Shotgun Rider

There were days when I thought I’d take her to college still riding in the backseat, comfortably sitting in her booster.  When they told us to keep her facing backward until she was a year old or 20 pounds, I felt guilty as I turned her crying eyes around even while she weighed in at two pounds shy.

Roll, won’t you come roll with me slow, fast, full speed

Girl wherever sweet time takes us

When she grew out of her second car seat, we invested in a five-point harnessed booster to fit her small frame.  Even as her friends retired their boosters, we kept her seated higher, fitted into the crook of the seat belt in the corner of the backseat.

Hang, with me down this old road
Only God knows where we’ll go
Don’t matter long as I’ve got your love

She complained that it wasn’t fair.  I explained that when we log 25,000 miles a year up and down our winding mountain road, that this was not a negotiation.

I don’t ever want to wake up
Lookin’ into someone else’s eyes

This was the year she would give up our nightly Harry Potter readings, her stuffed animal obsession,

Another voice calling me [mama]
On the other end of the phone

This was the year she moved to the front seat, got her own cell phone, and grew into a girl that sometimes takes me a moment to recognize as she walks out to the car after school or answers the call from her dad.

A new girl puttin’ on her makeup
Before dinner on Friday night

This is the year that I sometimes forget she is only ten.  That we both teeter, one foot on each side of the divide that will bring us into, out of, and through her teenage years.  Before we both know it, I’m sure we will be arguing over curfews and clothes.  We’ll be slamming doors and saying things we both regret.  We’ll be putting on makeup side-by-side at the bathroom sink and sharing the same shoe size.  We’ll be talking about boys, booze, and breakups.  She’ll take the keys and I’ll ride along.

No I don’t ever wanna know, oh oh
No other shotgun rider, beside me, singin’ to the radio

But I wouldn’t have it any other way. When I stop and look, I can see the ten she is right now: purple hair and braces filling her smile.  And every now and then, when I stop and look, she lets me glimpse the girl she was at nine, the one in the booster seat.  At eight, the one spooning brownies onto fro-yo.  At seven and six and five, crying when we forgot one of the stuffed pups at home. At four and three and two, singing along to Pink or Taylor Swift in the backseat. At one, saying “Mama, you my best fred.” And at the moment she graced this place with her presence, looking into my eyes.

I see her as she is,  my shotgun rider,  for now.

*Lyrics from Tim McGraw’s 2014 hit “Shotgun Rider.”

slice of life challengeI’m participating in the 10th annual Slice of Life Challenge over at Two Writing Teachers. This is day four of the thirty-one-day challenge.  It’s not too late to make space for daily writing in a community that is encouraging, enthusiastic, and eager to read what you have to slice about.  Join in!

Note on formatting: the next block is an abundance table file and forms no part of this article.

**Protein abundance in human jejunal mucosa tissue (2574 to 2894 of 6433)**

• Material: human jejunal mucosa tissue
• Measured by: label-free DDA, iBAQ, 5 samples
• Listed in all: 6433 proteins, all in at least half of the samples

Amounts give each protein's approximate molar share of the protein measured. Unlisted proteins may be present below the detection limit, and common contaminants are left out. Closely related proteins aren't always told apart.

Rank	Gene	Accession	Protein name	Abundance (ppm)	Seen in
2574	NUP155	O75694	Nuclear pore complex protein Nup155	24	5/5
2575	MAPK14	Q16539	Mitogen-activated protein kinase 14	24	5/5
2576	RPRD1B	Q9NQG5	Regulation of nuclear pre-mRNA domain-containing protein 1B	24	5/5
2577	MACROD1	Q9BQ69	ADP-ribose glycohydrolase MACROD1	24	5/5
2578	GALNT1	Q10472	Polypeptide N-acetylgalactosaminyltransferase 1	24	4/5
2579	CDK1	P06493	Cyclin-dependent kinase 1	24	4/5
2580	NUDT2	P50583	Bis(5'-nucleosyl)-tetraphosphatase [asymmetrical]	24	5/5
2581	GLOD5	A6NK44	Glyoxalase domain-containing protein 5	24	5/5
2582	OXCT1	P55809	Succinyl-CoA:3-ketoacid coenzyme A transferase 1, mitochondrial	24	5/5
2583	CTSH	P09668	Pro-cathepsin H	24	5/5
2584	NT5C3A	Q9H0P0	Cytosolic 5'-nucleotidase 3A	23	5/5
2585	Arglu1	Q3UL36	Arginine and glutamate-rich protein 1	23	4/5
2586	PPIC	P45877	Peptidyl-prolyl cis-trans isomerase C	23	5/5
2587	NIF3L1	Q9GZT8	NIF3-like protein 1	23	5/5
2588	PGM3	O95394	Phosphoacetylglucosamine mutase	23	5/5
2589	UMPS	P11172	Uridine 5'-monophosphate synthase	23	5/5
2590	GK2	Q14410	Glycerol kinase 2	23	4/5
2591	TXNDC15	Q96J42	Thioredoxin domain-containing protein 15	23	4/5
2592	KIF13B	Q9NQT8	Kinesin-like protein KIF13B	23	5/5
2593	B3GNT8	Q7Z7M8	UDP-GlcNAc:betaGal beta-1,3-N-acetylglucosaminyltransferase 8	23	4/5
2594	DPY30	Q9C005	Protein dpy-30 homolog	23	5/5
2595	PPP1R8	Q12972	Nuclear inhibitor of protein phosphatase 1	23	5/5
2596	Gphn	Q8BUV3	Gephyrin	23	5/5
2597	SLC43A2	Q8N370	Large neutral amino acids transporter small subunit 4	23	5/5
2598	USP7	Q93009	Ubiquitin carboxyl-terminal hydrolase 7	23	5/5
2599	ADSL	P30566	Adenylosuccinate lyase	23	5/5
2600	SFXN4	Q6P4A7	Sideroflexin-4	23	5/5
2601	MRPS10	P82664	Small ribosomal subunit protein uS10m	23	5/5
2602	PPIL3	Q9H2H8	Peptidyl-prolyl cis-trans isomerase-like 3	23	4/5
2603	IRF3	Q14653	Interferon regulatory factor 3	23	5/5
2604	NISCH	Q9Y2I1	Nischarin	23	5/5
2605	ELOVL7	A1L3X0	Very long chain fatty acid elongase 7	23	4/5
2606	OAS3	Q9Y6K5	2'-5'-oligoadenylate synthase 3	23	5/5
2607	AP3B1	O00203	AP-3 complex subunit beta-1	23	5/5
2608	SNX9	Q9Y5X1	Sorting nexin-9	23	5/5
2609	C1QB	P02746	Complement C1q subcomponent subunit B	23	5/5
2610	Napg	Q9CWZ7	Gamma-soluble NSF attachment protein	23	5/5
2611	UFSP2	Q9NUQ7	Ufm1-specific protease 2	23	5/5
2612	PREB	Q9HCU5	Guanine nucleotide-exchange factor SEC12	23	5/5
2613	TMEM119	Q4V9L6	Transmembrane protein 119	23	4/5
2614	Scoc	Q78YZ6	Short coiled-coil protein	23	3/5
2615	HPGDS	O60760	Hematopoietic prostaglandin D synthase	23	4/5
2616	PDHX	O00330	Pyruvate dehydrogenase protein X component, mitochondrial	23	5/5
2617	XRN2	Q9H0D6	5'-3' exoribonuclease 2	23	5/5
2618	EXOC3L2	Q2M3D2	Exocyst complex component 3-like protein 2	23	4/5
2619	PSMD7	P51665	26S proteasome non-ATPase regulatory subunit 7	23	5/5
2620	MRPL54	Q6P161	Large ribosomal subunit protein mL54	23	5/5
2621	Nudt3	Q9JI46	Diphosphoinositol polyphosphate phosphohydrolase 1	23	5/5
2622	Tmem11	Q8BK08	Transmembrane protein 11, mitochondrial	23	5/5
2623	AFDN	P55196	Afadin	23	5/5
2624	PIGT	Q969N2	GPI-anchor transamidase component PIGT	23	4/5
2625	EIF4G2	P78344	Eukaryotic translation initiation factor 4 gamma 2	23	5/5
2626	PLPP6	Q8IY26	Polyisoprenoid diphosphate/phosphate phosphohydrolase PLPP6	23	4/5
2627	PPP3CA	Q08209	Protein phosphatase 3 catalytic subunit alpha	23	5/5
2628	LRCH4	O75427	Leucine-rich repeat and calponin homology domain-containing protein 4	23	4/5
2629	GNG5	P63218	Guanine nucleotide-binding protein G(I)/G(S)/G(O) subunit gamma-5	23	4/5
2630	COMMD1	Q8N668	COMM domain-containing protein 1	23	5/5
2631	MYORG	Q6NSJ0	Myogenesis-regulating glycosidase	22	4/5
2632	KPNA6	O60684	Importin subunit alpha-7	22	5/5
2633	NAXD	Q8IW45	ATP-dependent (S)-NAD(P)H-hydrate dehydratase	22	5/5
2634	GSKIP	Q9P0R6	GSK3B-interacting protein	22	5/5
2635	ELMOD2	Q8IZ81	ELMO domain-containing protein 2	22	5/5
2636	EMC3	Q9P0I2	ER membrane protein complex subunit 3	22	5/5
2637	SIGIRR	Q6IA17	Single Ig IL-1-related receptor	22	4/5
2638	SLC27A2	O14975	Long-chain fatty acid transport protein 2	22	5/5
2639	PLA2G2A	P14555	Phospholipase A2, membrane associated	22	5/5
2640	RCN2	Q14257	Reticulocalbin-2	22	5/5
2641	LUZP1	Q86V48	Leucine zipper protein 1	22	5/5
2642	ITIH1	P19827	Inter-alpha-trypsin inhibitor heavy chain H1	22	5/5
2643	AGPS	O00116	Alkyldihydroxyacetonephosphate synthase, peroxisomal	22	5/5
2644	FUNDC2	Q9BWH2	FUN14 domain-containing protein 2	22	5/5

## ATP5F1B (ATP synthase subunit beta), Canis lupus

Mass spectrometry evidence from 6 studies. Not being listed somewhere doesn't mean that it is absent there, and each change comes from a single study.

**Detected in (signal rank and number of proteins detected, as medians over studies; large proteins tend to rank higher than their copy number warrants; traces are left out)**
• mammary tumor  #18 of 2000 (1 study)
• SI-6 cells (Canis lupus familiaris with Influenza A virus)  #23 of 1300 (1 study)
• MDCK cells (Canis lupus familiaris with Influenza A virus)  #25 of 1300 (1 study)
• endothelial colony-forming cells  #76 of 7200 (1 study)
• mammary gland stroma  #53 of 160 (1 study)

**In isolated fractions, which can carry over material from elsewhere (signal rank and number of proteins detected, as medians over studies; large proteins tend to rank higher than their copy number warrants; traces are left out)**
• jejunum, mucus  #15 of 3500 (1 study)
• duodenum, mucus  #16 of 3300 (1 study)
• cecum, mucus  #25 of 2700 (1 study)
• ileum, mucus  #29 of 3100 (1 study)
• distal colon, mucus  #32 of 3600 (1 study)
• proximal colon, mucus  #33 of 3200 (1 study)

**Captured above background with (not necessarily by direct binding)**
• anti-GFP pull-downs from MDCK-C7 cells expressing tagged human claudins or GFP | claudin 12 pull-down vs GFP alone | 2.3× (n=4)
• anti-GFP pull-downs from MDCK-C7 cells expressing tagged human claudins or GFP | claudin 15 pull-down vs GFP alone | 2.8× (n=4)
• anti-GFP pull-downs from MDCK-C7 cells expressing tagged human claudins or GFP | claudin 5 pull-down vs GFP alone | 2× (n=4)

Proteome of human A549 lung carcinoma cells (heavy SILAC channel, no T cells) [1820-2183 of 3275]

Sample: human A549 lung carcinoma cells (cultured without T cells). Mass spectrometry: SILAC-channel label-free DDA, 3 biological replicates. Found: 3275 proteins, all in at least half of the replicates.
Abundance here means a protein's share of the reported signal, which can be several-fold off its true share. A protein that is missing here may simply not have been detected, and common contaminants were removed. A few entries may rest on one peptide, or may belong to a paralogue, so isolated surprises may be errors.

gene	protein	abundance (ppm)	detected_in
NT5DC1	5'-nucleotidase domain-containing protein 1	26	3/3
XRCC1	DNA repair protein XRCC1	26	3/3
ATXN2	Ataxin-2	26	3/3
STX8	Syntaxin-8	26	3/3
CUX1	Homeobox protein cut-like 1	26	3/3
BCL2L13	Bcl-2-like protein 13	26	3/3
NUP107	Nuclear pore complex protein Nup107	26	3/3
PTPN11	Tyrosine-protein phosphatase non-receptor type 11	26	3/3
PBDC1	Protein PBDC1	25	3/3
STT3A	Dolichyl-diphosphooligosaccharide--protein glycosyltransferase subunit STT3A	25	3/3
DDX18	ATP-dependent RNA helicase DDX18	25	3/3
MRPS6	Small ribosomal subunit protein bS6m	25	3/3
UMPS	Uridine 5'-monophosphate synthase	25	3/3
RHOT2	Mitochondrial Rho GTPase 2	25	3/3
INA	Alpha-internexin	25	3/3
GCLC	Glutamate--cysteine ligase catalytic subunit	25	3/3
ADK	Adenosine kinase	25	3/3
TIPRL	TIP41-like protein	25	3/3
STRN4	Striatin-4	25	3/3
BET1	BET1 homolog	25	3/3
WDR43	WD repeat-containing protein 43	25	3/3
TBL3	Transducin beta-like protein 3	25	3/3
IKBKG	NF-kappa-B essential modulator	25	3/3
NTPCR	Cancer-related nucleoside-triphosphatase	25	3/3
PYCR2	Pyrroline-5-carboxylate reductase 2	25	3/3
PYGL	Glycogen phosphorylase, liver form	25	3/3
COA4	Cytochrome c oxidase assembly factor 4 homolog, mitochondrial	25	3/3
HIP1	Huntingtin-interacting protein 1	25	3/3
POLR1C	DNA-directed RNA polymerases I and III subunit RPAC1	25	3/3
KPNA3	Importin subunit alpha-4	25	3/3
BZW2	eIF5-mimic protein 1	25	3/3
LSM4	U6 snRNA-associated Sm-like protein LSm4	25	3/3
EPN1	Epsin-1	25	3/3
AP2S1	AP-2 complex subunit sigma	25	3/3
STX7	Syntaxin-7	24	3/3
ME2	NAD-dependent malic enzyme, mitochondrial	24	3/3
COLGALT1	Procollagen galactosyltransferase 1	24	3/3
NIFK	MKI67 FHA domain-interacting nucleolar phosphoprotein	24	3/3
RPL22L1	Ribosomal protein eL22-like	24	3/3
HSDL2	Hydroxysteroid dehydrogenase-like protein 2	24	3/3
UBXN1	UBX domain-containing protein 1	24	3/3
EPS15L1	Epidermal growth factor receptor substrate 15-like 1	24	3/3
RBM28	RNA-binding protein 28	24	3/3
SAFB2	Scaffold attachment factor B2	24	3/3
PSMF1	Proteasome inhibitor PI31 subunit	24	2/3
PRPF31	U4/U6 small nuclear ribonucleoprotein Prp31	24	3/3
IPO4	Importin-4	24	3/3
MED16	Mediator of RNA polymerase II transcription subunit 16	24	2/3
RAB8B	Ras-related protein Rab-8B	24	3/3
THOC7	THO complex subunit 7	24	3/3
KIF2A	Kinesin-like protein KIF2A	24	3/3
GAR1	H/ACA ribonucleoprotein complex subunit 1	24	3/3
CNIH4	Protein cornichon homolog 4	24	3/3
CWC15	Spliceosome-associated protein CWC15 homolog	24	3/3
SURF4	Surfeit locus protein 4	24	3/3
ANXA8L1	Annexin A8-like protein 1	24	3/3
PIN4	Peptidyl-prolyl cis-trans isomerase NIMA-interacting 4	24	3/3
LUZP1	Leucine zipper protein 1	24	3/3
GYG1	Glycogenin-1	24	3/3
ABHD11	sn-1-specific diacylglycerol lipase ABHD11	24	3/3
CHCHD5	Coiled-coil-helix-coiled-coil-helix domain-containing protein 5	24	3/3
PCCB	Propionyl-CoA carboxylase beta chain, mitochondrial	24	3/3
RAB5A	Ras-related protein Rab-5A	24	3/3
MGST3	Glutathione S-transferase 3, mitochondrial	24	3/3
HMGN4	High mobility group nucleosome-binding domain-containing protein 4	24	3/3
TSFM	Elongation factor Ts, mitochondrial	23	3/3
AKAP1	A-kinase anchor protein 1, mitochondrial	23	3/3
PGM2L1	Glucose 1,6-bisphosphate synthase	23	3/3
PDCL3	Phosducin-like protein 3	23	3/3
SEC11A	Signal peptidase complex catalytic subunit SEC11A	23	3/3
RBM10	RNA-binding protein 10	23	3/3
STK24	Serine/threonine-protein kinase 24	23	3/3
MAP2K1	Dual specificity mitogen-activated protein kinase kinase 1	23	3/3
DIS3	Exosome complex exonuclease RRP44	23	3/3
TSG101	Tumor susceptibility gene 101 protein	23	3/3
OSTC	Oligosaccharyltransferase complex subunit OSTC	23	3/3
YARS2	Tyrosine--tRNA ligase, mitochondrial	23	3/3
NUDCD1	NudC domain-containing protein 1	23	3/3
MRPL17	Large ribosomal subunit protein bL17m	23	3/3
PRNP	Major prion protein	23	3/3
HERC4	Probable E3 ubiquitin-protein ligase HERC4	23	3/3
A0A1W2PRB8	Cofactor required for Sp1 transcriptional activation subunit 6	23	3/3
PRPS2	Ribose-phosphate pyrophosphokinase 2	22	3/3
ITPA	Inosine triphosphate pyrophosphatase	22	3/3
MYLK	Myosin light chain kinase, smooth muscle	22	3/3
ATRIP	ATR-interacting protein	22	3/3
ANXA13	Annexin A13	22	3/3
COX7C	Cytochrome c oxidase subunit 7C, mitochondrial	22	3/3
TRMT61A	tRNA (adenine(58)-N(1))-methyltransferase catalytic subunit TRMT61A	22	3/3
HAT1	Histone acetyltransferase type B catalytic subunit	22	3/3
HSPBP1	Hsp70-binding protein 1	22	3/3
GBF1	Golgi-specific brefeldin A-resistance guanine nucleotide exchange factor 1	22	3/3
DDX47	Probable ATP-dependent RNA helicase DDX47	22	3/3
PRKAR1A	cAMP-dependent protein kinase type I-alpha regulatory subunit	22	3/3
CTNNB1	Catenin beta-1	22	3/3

12 Comments Add yours

  1. Lisa Keeler says:

    This is beautiful. I love how you wove the song lyrics into your slice. May I use this piece for inspiration later this month on one of the daily calls for slices? You can let me know here, or email me at


    1. Morgan says:

      Wow! Thank you and of course!

      Liked by 1 person

  2. katnatt says:

    Beautiful. Brings memories of my girl who still calls me her best friend, who now has her own best friend for life. So quickly things move forward but don’t really change so much that you can’t see your baby girl under the mascara. Love you sweet Morgan.

    Liked by 1 person

    1. Morgan says:

      Love you sweet lady! So so so happy for you and yours!


  3. Jen Driggers says:

    I was hooked when I saw the name Tim McGraw on your “teaser” with the link to your post. I love him and his music. Your slice is beautiful. I love how you used the lyrics and intertwined them with your own words. You’ve inspired me to maybe try something like this with one of my slices later this month. Would that be ok?


    1. Morgan says:

      Of course! Thanks – there’s no higher compliment!


  4. Crissy says:

    I feel so much happier now I untndsraed all this. Thanks!


  5. rosecappelli says:

    I’m so glad Lisa left this link this morning since I missed it the first time around. It is just beautiful. I appreciate the structure you used interspersing the song lyrics, and the way you summed up everything in your final paragraph. Thank you for sharing.

    Liked by 1 person

  6. djvichos says:

    I, too, am grateful for having an opportunity to read this creative and beautiful reflection on growing up. I appreciate how you simultaneously hold on to your daughter’s child-self and let go to embrace the new wonders of young adult. The integration of meaningful song lyrics is an amazing idea. I could see students enjoying the opportunity to do this exercise.

    Liked by 1 person

  7. Wow! You are an amazing writer. I love the creativity, the precious details, and the structure. Being a mom of two daughters, I can really relate to this slice. I think I am going to try this type of slice for myself and with my students.

    Liked by 1 person

  8. Oh, wow. Thanks for this. I love that song and will listen even more carefully to the lyrics next time I hear it. Your story is beautiful. They grow up in the blink of an eye.

    Liked by 1 person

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